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Old 04-23-2020, 08:19 PM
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Newb to the max, a bit overwhelmed

Hey guys, with all the COVID - 19 stuff going around. I bought a second boat after my club shut down. I bought a 1972 Columbia 30 with a blown A4, I also purchased another A4 which is now in my garage.

I'm 35, trying to get my boat outfitted. Just got done figuring out the electrical, I built my own bench test and bought an instrument panel from a consignment shop.

The engine I bought also came with a Walter v drive, but it's not installed.

I just pulled off the carb, and it's just about as basic as any other outboard carb if not easier. What I found interesting is that even in the spare carb there's no clip for the float valve needle, yet the needles both have a divot for the clip. Is it needed? And does it come in the rebuild kit from Don?

I just pulled off the water pump. It's pretty bad, anything else I should really go over before firing her up in my garage? I just replaced the oil with SAE 30 .

Any help would be greatly appreciated. I am trying to get this boat outfitted to be a weekend island cruiser. My home harbor is Channel Islands Ca Oxnard CA.

I still have to pick the old engine out, and then drop this one in. Im steadily getting through the engine. Oh yea all the hoses were hardened.

Also the holes around the transmission housing are missing bolts, I'm not sure if that's where a bracket went or if bolts actually go there.


That's my introduction - my back is taking a toll, so is my brain taking in all these fumes in my extremely small garage. Im super dedicated, and have a little extra money to blow. If you can help me charge through this thing that would be greatly appreciated.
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Old 04-23-2020, 09:04 PM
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No bracket for the float valve needle. The only thing that holds that needle in place is the float itself. Once the needle and the floats are assembled in their respective positions, flip the housing upside down and play with the float. You should see the needle going up and down. You want to ensure that the needle doesn't stick (ie that it moves easily up and down).

Edit: As for the transmission housing, there is a bracket there. That bracket attaches to the transmission housing by two bolts the port side. The bracket supports the transmission cable.
Welcome

Last edited by Ando; 04-24-2020 at 01:00 AM.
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Old 04-23-2020, 10:35 PM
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Welcome...one step at a time.
First, get some ventilation for the workshop. Control the things you can..there will be situations where you can't control the fumes somewhere down the line, but control them where you can. When I was mixing paint for my hull re-do last year, I had a box fan at each end of my small shop (one car garage size but doors at both ends) plus a respirator for the mixing part. I love to have a good time, but being stoned at 0900 in the AM ruined the rest of the day when I had a list of to-do's!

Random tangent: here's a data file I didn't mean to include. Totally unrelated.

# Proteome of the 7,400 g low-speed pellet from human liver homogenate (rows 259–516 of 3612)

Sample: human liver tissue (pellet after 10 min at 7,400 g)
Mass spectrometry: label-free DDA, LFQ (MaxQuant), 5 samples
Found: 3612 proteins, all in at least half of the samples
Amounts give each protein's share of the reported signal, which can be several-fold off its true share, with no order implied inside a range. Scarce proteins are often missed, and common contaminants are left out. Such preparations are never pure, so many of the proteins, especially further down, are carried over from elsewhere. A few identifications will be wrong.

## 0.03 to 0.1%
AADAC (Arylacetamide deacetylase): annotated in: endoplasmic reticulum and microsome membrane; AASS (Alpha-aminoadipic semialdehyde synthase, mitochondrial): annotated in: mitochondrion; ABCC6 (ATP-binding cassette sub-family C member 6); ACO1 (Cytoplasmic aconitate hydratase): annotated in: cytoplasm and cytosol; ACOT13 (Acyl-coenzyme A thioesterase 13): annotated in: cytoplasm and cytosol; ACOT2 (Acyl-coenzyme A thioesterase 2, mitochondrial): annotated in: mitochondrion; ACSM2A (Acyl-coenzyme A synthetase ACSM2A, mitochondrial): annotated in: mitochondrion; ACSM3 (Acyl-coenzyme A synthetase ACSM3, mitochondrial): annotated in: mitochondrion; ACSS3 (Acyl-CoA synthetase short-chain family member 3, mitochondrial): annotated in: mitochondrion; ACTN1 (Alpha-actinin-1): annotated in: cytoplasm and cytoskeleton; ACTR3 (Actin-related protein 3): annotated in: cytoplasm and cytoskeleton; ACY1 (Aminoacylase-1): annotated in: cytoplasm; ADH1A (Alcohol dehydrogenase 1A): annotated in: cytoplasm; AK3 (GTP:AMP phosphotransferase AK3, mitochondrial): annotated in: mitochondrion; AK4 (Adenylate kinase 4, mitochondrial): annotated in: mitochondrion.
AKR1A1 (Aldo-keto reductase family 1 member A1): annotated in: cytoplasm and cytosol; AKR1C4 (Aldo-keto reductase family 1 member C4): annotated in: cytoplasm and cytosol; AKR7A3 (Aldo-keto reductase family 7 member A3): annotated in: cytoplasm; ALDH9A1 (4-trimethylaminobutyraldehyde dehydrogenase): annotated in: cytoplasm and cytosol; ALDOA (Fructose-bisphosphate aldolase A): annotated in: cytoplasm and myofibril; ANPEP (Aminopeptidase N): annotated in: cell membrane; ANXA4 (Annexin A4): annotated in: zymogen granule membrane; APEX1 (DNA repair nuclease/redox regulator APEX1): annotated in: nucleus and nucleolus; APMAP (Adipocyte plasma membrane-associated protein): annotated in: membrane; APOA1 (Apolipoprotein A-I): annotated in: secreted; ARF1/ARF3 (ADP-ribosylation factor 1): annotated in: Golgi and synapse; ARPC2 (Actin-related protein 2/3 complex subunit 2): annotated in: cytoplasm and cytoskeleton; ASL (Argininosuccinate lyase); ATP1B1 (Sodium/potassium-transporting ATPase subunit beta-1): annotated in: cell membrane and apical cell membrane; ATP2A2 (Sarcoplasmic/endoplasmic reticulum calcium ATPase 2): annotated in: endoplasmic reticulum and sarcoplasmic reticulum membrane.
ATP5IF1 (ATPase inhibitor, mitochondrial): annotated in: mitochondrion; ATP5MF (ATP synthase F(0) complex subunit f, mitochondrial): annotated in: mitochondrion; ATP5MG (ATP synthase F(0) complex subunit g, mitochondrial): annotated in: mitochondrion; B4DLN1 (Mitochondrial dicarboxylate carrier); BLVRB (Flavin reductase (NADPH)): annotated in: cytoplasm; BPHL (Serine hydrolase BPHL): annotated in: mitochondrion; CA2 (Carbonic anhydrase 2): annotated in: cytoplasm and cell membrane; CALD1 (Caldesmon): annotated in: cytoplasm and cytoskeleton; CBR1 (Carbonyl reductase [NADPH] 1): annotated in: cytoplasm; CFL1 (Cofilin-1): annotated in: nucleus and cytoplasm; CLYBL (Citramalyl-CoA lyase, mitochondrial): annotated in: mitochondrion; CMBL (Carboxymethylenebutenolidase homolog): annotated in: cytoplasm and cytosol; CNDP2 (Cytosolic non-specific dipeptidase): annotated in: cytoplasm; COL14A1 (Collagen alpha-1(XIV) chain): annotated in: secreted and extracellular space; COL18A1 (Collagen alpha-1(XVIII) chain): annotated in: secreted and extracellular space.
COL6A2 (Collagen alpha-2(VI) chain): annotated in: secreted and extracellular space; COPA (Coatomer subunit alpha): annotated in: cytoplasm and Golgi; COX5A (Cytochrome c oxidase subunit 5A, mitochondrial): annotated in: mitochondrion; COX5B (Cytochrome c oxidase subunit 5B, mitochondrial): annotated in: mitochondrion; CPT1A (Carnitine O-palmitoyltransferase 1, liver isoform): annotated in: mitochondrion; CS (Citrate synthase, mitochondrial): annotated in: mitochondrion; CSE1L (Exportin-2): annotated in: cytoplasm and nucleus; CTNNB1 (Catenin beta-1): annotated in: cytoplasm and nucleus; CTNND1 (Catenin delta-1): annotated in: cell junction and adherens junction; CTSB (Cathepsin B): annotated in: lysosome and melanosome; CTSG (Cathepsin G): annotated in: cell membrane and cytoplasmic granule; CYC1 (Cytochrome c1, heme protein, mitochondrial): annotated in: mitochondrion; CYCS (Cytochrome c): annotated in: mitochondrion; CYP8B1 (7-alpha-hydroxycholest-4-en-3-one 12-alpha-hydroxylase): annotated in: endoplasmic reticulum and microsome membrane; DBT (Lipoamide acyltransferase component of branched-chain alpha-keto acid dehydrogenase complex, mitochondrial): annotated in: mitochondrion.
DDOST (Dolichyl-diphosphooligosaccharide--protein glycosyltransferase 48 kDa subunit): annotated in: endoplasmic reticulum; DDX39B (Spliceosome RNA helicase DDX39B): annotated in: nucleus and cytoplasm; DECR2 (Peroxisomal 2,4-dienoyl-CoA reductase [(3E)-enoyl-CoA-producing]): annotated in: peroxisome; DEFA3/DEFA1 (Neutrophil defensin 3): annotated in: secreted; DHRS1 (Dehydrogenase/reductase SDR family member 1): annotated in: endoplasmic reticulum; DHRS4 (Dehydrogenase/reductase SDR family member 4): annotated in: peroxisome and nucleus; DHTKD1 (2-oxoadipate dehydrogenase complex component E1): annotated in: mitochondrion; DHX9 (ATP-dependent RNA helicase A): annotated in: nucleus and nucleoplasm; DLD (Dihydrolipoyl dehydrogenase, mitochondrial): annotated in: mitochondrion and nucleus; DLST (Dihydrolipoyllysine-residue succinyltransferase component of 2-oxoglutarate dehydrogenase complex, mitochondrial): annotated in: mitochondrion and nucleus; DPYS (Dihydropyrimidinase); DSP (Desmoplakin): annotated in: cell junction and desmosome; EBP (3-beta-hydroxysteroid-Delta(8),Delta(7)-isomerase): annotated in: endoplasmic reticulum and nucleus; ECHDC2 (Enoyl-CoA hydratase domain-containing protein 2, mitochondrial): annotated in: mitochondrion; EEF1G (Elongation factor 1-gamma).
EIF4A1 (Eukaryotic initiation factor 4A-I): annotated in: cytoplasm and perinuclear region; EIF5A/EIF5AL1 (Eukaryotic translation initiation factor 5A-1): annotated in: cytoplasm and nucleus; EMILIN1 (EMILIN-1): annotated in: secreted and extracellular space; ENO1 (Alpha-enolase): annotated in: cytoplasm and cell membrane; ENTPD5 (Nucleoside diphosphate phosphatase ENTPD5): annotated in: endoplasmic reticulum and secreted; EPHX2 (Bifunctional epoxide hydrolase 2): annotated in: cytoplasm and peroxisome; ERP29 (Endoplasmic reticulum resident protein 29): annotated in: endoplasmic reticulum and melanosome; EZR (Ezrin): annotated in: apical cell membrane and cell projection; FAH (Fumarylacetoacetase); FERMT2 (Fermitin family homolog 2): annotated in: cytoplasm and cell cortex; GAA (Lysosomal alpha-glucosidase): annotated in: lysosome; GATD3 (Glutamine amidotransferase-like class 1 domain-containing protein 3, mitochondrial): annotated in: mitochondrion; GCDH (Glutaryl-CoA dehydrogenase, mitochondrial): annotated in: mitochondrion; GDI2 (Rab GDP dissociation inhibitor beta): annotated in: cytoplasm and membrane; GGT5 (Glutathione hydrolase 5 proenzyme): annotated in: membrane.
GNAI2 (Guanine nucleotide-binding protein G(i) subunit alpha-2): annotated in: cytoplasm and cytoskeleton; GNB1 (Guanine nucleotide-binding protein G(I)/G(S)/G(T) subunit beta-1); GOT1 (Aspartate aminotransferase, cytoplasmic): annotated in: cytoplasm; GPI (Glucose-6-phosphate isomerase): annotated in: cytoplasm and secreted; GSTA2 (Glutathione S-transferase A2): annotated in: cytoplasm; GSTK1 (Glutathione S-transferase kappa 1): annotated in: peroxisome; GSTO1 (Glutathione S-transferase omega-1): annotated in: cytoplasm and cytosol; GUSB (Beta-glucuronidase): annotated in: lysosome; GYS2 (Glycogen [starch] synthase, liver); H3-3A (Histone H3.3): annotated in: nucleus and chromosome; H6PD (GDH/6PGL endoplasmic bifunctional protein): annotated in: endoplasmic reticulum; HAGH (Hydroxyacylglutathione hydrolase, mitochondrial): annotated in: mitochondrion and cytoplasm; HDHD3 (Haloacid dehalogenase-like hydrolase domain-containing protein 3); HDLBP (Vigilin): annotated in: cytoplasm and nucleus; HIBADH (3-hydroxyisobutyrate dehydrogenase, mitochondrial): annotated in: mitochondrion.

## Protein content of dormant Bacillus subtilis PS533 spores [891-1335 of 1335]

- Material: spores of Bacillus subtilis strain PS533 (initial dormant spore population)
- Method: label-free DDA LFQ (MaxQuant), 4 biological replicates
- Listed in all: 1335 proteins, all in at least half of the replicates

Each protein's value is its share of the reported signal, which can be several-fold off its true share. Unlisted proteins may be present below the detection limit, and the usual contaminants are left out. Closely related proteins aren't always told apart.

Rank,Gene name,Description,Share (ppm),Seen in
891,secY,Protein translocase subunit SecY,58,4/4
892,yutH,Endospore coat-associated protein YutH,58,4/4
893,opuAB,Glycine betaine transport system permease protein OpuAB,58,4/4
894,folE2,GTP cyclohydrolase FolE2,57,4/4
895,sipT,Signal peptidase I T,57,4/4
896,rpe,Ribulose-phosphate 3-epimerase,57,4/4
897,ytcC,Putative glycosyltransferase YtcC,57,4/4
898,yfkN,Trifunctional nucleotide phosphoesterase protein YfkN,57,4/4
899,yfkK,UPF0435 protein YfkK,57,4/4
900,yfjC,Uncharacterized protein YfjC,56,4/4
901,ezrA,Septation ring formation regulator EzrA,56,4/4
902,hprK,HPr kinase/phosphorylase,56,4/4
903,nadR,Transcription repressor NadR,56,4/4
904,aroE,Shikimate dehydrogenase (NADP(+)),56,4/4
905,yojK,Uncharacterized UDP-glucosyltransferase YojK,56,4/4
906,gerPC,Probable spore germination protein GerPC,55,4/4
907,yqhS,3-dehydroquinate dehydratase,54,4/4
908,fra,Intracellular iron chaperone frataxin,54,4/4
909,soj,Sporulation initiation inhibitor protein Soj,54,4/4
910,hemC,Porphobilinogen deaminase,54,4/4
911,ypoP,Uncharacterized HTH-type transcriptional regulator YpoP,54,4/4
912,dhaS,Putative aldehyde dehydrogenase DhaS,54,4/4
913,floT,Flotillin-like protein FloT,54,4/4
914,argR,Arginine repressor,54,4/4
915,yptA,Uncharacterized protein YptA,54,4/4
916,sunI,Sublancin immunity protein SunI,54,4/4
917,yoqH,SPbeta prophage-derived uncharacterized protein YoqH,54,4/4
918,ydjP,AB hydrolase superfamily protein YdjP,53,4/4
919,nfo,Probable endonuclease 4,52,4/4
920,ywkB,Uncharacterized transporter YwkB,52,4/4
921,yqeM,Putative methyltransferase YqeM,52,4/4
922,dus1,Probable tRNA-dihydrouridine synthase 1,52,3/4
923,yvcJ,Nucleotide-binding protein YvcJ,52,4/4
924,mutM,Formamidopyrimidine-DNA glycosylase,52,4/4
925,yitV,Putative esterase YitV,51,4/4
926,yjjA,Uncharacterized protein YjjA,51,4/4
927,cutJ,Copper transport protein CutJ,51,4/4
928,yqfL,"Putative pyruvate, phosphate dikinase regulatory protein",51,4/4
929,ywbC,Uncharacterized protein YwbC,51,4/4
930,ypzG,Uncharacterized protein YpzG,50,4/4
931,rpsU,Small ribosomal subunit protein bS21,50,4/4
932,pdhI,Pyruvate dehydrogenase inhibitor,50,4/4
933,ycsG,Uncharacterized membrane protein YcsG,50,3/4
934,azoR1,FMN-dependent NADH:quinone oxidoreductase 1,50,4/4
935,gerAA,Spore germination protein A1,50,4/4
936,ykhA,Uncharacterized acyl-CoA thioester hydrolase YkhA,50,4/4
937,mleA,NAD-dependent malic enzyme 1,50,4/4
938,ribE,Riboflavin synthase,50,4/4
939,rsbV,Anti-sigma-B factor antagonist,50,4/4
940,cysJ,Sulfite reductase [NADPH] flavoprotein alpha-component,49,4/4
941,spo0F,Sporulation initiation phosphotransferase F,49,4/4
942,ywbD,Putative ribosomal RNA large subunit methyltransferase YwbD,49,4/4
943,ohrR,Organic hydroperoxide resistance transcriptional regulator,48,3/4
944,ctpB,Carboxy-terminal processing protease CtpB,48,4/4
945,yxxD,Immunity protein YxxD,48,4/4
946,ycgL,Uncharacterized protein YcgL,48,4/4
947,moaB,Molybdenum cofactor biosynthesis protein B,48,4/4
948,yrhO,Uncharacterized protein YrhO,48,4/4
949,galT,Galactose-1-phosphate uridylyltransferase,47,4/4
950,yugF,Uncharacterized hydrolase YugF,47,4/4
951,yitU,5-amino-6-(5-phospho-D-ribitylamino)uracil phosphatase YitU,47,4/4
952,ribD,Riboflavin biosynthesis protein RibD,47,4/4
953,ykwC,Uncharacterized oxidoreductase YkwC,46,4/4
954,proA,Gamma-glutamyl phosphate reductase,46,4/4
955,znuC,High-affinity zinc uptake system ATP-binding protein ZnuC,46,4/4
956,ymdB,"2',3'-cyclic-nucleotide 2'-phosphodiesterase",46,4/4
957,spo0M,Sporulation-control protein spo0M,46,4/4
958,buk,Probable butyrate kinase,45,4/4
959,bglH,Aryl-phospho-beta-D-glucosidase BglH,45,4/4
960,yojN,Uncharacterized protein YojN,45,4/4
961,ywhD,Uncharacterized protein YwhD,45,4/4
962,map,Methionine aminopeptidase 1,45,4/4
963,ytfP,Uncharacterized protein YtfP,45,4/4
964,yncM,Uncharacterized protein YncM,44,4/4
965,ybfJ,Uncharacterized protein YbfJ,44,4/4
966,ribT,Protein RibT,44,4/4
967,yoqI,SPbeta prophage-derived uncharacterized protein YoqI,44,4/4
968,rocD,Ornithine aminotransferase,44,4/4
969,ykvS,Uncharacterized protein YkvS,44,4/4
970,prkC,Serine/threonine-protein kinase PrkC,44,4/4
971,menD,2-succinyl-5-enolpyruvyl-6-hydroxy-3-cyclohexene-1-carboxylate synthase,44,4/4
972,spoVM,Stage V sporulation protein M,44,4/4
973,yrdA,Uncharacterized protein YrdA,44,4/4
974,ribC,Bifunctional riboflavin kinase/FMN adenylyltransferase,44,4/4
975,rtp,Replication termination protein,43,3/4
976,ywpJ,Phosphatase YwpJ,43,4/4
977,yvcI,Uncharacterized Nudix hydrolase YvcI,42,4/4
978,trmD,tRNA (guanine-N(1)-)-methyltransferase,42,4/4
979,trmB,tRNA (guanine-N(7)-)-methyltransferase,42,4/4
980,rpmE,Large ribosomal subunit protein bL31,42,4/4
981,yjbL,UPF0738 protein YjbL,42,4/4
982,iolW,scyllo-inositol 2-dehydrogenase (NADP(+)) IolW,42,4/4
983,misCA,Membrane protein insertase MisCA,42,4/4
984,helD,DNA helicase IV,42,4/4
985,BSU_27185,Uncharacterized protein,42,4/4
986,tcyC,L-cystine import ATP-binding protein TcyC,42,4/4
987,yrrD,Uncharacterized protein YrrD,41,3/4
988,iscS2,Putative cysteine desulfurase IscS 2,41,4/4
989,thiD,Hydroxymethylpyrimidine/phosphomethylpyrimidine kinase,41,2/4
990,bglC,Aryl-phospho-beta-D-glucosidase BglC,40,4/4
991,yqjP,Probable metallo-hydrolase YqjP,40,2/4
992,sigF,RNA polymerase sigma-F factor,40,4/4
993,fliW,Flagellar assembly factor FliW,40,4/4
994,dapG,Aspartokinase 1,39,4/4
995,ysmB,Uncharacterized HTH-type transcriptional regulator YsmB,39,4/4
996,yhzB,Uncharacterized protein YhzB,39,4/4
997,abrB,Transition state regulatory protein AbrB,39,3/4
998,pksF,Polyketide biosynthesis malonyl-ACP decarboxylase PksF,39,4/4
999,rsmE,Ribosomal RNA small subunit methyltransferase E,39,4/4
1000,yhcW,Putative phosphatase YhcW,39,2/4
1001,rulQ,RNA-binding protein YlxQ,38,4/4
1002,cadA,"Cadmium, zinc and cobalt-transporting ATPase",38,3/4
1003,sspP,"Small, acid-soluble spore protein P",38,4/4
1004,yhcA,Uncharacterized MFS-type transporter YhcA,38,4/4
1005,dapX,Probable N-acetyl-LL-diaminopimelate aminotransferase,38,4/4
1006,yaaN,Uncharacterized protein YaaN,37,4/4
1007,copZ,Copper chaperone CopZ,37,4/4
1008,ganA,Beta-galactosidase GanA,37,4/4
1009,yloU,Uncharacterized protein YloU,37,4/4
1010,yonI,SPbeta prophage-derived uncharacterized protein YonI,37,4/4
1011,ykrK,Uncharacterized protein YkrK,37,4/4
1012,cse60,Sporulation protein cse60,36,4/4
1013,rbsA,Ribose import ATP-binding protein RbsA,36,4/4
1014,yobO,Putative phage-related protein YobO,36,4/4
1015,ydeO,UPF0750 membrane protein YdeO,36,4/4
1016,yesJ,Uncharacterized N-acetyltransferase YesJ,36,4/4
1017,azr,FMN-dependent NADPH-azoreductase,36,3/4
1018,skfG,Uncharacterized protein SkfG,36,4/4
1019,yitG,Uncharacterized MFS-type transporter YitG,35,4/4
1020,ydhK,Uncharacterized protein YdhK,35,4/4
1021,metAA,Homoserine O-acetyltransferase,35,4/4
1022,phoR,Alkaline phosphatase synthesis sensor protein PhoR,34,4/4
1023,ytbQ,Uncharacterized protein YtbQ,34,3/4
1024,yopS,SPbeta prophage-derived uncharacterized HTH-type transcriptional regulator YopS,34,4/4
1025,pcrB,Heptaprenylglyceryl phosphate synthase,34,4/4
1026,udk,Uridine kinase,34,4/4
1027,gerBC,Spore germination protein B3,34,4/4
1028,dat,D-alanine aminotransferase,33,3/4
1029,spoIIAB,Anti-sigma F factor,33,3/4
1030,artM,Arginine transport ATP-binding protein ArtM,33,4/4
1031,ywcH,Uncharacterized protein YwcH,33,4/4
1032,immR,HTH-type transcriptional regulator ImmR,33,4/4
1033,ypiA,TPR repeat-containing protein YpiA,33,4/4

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Old 04-24-2020, 10:25 AM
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Quote:
Originally Posted by Ando View Post
No bracket for the float valve needle. The only thing that holds that needle in place is the float itself. Once the needle and the floats are assembled in their respective positions, flip the housing upside down and play with the float. You should see the needle going up and down. You want to ensure that the needle doesn't stick (ie that it moves easily up and down).

Edit: As for the transmission housing, there is a bracket there. That bracket attaches to the transmission housing by two bolts the port side. The bracket supports the transmission cable.
Welcome
Ok so what allows the float needle to move up with the float, there's nothing attached to the float needle. I just can't visualize how the float actually moves the needle. The only thing is a tab. does the tab bend into the divot at the top of the float needle? I just dont understand how it would actually do its job without a clip attaching the needle to the float tab.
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Old 04-24-2020, 02:50 PM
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If you don't have one the MMI Service and Overhaul Manual is the best $50 you can spend.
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Old 04-24-2020, 07:30 PM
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Quote:
Originally Posted by Rando1201 View Post
Ok so what allows the float needle to move up with the float, there's nothing attached to the float needle. I just can't visualize how the float actually moves the needle. The only thing is a tab. does the tab bend into the divot at the top of the float needle? I just dont understand how it would actually do its job without a clip attaching the needle to the float tab.